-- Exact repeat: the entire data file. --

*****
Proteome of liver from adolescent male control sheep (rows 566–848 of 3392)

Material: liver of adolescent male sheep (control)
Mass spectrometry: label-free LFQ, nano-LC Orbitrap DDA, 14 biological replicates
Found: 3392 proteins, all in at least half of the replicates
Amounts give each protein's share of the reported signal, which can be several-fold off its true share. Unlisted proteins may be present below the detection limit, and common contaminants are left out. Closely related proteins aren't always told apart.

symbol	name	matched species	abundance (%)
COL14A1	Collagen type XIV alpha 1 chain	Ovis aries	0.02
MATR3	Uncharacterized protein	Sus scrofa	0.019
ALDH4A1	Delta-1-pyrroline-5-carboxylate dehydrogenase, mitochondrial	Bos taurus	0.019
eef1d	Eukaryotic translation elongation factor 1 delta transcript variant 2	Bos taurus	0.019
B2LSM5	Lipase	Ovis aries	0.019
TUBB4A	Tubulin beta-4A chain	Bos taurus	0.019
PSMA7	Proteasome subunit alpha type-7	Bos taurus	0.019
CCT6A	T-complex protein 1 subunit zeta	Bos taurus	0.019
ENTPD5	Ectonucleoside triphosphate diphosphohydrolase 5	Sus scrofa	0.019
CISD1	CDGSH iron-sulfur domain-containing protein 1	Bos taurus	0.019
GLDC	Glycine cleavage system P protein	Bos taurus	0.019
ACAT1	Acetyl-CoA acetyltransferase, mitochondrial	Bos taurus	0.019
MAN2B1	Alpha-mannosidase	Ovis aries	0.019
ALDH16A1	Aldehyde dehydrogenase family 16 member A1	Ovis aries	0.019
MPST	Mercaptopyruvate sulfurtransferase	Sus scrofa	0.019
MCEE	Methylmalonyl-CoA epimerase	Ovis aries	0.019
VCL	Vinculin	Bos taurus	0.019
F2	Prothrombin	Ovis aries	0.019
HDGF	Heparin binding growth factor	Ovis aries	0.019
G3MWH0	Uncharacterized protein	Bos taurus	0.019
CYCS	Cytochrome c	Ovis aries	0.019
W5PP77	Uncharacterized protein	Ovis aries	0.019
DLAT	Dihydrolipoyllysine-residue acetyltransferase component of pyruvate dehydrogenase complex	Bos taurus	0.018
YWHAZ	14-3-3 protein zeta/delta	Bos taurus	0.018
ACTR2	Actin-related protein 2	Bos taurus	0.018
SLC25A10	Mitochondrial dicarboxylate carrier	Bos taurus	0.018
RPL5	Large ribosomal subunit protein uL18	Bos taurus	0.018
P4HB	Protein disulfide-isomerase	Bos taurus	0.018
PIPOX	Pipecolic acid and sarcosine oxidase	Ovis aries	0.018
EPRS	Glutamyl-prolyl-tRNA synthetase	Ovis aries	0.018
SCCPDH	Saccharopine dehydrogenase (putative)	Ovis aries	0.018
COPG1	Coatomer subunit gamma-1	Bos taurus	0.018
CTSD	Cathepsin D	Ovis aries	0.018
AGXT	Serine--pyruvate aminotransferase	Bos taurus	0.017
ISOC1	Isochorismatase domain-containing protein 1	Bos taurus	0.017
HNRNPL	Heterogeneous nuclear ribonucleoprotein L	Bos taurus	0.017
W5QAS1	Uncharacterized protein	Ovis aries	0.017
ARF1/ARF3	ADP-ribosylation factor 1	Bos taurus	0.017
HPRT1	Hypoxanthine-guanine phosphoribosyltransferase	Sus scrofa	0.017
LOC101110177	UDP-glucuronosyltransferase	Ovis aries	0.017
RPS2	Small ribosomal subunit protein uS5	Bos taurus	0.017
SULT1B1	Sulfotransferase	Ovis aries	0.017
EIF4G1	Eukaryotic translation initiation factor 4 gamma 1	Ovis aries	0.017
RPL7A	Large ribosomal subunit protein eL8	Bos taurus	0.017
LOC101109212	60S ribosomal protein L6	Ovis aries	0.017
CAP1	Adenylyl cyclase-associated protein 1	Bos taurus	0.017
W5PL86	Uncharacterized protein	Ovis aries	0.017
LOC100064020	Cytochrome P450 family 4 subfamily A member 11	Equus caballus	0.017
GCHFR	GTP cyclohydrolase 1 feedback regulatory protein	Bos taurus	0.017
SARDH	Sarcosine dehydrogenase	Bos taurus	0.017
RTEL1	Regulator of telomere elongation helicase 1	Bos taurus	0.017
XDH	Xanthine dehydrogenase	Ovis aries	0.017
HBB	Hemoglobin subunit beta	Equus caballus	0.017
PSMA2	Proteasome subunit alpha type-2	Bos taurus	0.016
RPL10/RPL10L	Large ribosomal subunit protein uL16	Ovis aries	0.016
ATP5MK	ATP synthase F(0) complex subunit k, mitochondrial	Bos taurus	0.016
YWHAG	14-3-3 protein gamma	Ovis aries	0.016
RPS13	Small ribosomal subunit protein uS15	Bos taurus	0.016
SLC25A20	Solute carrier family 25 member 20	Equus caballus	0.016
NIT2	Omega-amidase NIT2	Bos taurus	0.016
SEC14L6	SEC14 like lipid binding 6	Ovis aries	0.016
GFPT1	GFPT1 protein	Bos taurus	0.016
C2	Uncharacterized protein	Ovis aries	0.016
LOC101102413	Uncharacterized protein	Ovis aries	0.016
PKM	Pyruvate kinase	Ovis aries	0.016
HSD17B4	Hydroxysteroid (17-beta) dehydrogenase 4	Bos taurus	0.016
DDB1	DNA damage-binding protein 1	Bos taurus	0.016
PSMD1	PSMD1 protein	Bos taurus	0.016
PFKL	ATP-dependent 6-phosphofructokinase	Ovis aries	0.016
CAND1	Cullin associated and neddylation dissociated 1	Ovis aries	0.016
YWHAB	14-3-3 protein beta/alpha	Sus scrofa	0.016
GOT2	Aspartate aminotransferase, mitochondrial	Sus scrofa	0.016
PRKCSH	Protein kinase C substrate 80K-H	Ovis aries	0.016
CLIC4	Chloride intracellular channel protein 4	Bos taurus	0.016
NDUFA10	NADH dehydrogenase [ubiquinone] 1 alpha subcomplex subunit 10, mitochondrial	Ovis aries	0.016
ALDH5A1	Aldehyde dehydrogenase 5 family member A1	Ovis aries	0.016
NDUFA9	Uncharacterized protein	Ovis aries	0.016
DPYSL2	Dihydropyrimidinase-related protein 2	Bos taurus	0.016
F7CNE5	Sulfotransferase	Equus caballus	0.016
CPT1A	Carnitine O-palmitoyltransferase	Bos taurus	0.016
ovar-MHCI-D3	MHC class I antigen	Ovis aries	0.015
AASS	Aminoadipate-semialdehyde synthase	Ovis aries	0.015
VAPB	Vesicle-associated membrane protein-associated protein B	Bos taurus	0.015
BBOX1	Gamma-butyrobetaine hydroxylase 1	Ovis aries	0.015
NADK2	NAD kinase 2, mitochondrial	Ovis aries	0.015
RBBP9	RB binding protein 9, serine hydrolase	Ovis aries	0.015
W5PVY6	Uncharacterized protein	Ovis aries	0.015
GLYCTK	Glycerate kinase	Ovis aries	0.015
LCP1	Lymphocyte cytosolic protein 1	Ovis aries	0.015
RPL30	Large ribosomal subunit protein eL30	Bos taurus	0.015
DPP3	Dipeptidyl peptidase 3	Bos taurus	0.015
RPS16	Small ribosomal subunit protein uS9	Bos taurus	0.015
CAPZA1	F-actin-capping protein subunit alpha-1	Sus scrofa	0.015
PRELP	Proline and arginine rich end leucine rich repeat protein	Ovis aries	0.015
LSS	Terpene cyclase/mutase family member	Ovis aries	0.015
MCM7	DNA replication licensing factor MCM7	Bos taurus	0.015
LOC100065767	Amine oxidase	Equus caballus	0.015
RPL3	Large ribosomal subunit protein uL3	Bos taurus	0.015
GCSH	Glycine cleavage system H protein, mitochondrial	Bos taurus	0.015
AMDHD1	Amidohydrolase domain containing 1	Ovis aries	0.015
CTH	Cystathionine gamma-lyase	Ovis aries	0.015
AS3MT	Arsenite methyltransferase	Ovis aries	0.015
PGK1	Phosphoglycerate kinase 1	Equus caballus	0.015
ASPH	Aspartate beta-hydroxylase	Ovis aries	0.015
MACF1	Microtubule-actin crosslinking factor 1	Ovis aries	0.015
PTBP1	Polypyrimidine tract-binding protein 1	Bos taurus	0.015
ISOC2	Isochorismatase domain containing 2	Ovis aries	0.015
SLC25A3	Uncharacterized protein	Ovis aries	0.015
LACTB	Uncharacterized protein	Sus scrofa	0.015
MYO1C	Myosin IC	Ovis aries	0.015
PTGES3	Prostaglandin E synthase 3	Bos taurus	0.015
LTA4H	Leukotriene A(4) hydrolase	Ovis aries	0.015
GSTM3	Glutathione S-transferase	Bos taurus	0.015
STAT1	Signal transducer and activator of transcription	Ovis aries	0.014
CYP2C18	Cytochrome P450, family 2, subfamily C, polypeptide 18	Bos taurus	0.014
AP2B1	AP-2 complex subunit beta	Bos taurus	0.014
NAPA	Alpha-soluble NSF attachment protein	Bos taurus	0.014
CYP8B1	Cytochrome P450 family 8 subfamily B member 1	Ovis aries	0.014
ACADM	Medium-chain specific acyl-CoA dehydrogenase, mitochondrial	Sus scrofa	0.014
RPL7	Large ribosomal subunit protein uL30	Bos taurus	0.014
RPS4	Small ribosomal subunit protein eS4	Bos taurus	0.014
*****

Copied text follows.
Proteome of liver from adolescent male control sheep (rows 566–848 of 3392)

Material: liver of adolescent male sheep (control)
Mass spectrometry: label-free LFQ, nano-LC Orbitrap DDA, 14 biological replicates
Found: 3392 proteins, all in at least half of the replicates
Amounts give each protein's share of the reported signal, which can be several-fold off its true share. Unlisted proteins may be present below the detection limit, and common contaminants are left out. Closely related proteins aren't always told apart.

symbol	name	matched species	abundance (%)
COL14A1	Collagen type XIV alpha 1 chain	Ovis aries	0.02
MATR3	Uncharacterized protein	Sus scrofa	0.019
ALDH4A1	Delta-1-pyrroline-5-carboxylate dehydrogenase, mitochondrial	Bos taurus	0.019
eef1d	Eukaryotic translation elongation factor 1 delta transcript variant 2	Bos taurus	0.019
B2LSM5	Lipase	Ovis aries	0.019
TUBB4A	Tubulin beta-4A chain	Bos taurus	0.019
PSMA7	Proteasome subunit alpha type-7	Bos taurus	0.019
CCT6A	T-complex protein 1 subunit zeta	Bos taurus	0.019
ENTPD5	Ectonucleoside triphosphate diphosphohydrolase 5	Sus scrofa	0.019
CISD1	CDGSH iron-sulfur domain-containing protein 1	Bos taurus	0.019
GLDC	Glycine cleavage system P protein	Bos taurus	0.019
ACAT1	Acetyl-CoA acetyltransferase, mitochondrial	Bos taurus	0.019
MAN2B1	Alpha-mannosidase	Ovis aries	0.019
ALDH16A1	Aldehyde dehydrogenase family 16 member A1	Ovis aries	0.019
MPST	Mercaptopyruvate sulfurtransferase	Sus scrofa	0.019
MCEE	Methylmalonyl-CoA epimerase	Ovis aries	0.019
VCL	Vinculin	Bos taurus	0.019
F2	Prothrombin	Ovis aries	0.019
HDGF	Heparin binding growth factor	Ovis aries	0.019
G3MWH0	Uncharacterized protein	Bos taurus	0.019
CYCS	Cytochrome c	Ovis aries	0.019
W5PP77	Uncharacterized protein	Ovis aries	0.019
DLAT	Dihydrolipoyllysine-residue acetyltransferase component of pyruvate dehydrogenase complex	Bos taurus	0.018
YWHAZ	14-3-3 protein zeta/delta	Bos taurus	0.018
ACTR2	Actin-related protein 2	Bos taurus	0.018
SLC25A10	Mitochondrial dicarboxylate carrier	Bos taurus	0.018
RPL5	Large ribosomal subunit protein uL18	Bos taurus	0.018
P4HB	Protein disulfide-isomerase	Bos taurus	0.018
PIPOX	Pipecolic acid and sarcosine oxidase	Ovis aries	0.018
EPRS	Glutamyl-prolyl-tRNA synthetase	Ovis aries	0.018
SCCPDH	Saccharopine dehydrogenase (putative)	Ovis aries	0.018
COPG1	Coatomer subunit gamma-1	Bos taurus	0.018
CTSD	Cathepsin D	Ovis aries	0.018
AGXT	Serine--pyruvate aminotransferase	Bos taurus	0.017
ISOC1	Isochorismatase domain-containing protein 1	Bos taurus	0.017
HNRNPL	Heterogeneous nuclear ribonucleoprotein L	Bos taurus	0.017
W5QAS1	Uncharacterized protein	Ovis aries	0.017
ARF1/ARF3	ADP-ribosylation factor 1	Bos taurus	0.017
HPRT1	Hypoxanthine-guanine phosphoribosyltransferase	Sus scrofa	0.017
LOC101110177	UDP-glucuronosyltransferase	Ovis aries	0.017
RPS2	Small ribosomal subunit protein uS5	Bos taurus	0.017
SULT1B1	Sulfotransferase	Ovis aries	0.017
EIF4G1	Eukaryotic translation initiation factor 4 gamma 1	Ovis aries	0.017
RPL7A	Large ribosomal subunit protein eL8	Bos taurus	0.017
LOC101109212	60S ribosomal protein L6	Ovis aries	0.017
CAP1	Adenylyl cyclase-associated protein 1	Bos taurus	0.017
W5PL86	Uncharacterized protein	Ovis aries	0.017
LOC100064020	Cytochrome P450 family 4 subfamily A member 11	Equus caballus	0.017
GCHFR	GTP cyclohydrolase 1 feedback regulatory protein	Bos taurus	0.017
SARDH	Sarcosine dehydrogenase	Bos taurus	0.017
RTEL1	Regulator of telomere elongation helicase 1	Bos taurus	0.017
XDH	Xanthine dehydrogenase	Ovis aries	0.017
HBB	Hemoglobin subunit beta	Equus caballus	0.017
PSMA2	Proteasome subunit alpha type-2	Bos taurus	0.016
RPL10/RPL10L	Large ribosomal subunit protein uL16	Ovis aries	0.016
ATP5MK	ATP synthase F(0) complex subunit k, mitochondrial	Bos taurus	0.016
YWHAG	14-3-3 protein gamma	Ovis aries	0.016
RPS13	Small ribosomal subunit protein uS15	Bos taurus	0.016
SLC25A20	Solute carrier family 25 member 20	Equus caballus	0.016
NIT2	Omega-amidase NIT2	Bos taurus	0.016
SEC14L6	SEC14 like lipid binding 6	Ovis aries	0.016
GFPT1	GFPT1 protein	Bos taurus	0.016
C2	Uncharacterized protein	Ovis aries	0.016
LOC101102413	Uncharacterized protein	Ovis aries	0.016
PKM	Pyruvate kinase	Ovis aries	0.016
HSD17B4	Hydroxysteroid (17-beta) dehydrogenase 4	Bos taurus	0.016
DDB1	DNA damage-binding protein 1	Bos taurus	0.016
PSMD1	PSMD1 protein	Bos taurus	0.016
PFKL	ATP-dependent 6-phosphofructokinase	Ovis aries	0.016
CAND1	Cullin associated and neddylation dissociated 1	Ovis aries	0.016
YWHAB	14-3-3 protein beta/alpha	Sus scrofa	0.016
GOT2	Aspartate aminotransferase, mitochondrial	Sus scrofa	0.016
PRKCSH	Protein kinase C substrate 80K-H	Ovis aries	0.016
CLIC4	Chloride intracellular channel protein 4	Bos taurus	0.016
NDUFA10	NADH dehydrogenase [ubiquinone] 1 alpha subcomplex subunit 10, mitochondrial	Ovis aries	0.016
ALDH5A1	Aldehyde dehydrogenase 5 family member A1	Ovis aries	0.016
NDUFA9	Uncharacterized protein	Ovis aries	0.016
DPYSL2	Dihydropyrimidinase-related protein 2	Bos taurus	0.016
F7CNE5	Sulfotransferase	Equus caballus	0.016
CPT1A	Carnitine O-palmitoyltransferase	Bos taurus	0.016
ovar-MHCI-D3	MHC class I antigen	Ovis aries	0.015
AASS	Aminoadipate-semialdehyde synthase	Ovis aries	0.015
VAPB	Vesicle-associated membrane protein-associated protein B	Bos taurus	0.015
BBOX1	Gamma-butyrobetaine hydroxylase 1	Ovis aries	0.015
NADK2	NAD kinase 2, mitochondrial	Ovis aries	0.015
RBBP9	RB binding protein 9, serine hydrolase	Ovis aries	0.015
W5PVY6	Uncharacterized protein	Ovis aries	0.015
GLYCTK	Glycerate kinase	Ovis aries	0.015
LCP1	Lymphocyte cytosolic protein 1	Ovis aries	0.015
RPL30	Large ribosomal subunit protein eL30	Bos taurus	0.015
DPP3	Dipeptidyl peptidase 3	Bos taurus	0.015
RPS16	Small ribosomal subunit protein uS9	Bos taurus	0.015
CAPZA1	F-actin-capping protein subunit alpha-1	Sus scrofa	0.015
PRELP	Proline and arginine rich end leucine rich repeat protein	Ovis aries	0.015
LSS	Terpene cyclase/mutase family member	Ovis aries	0.015
MCM7	DNA replication licensing factor MCM7	Bos taurus	0.015
LOC100065767	Amine oxidase	Equus caballus	0.015
RPL3	Large ribosomal subunit protein uL3	Bos taurus	0.015
GCSH	Glycine cleavage system H protein, mitochondrial	Bos taurus	0.015
AMDHD1	Amidohydrolase domain containing 1	Ovis aries	0.015
CTH	Cystathionine gamma-lyase	Ovis aries	0.015
AS3MT	Arsenite methyltransferase	Ovis aries	0.015
PGK1	Phosphoglycerate kinase 1	Equus caballus	0.015
ASPH	Aspartate beta-hydroxylase	Ovis aries	0.015
MACF1	Microtubule-actin crosslinking factor 1	Ovis aries	0.015
PTBP1	Polypyrimidine tract-binding protein 1	Bos taurus	0.015
ISOC2	Isochorismatase domain containing 2	Ovis aries	0.015
SLC25A3	Uncharacterized protein	Ovis aries	0.015
LACTB	Uncharacterized protein	Sus scrofa	0.015
MYO1C	Myosin IC	Ovis aries	0.015
PTGES3	Prostaglandin E synthase 3	Bos taurus	0.015
LTA4H	Leukotriene A(4) hydrolase	Ovis aries	0.015
GSTM3	Glutathione S-transferase	Bos taurus	0.015
STAT1	Signal transducer and activator of transcription	Ovis aries	0.014
CYP2C18	Cytochrome P450, family 2, subfamily C, polypeptide 18	Bos taurus	0.014
AP2B1	AP-2 complex subunit beta	Bos taurus	0.014
NAPA	Alpha-soluble NSF attachment protein	Bos taurus	0.014
CYP8B1	Cytochrome P450 family 8 subfamily B member 1	Ovis aries	0.014
ACADM	Medium-chain specific acyl-CoA dehydrogenase, mitochondrial	Sus scrofa	0.014
RPL7	Large ribosomal subunit protein uL30	Bos taurus	0.014
RPS4	Small ribosomal subunit protein eS4	Bos taurus	0.014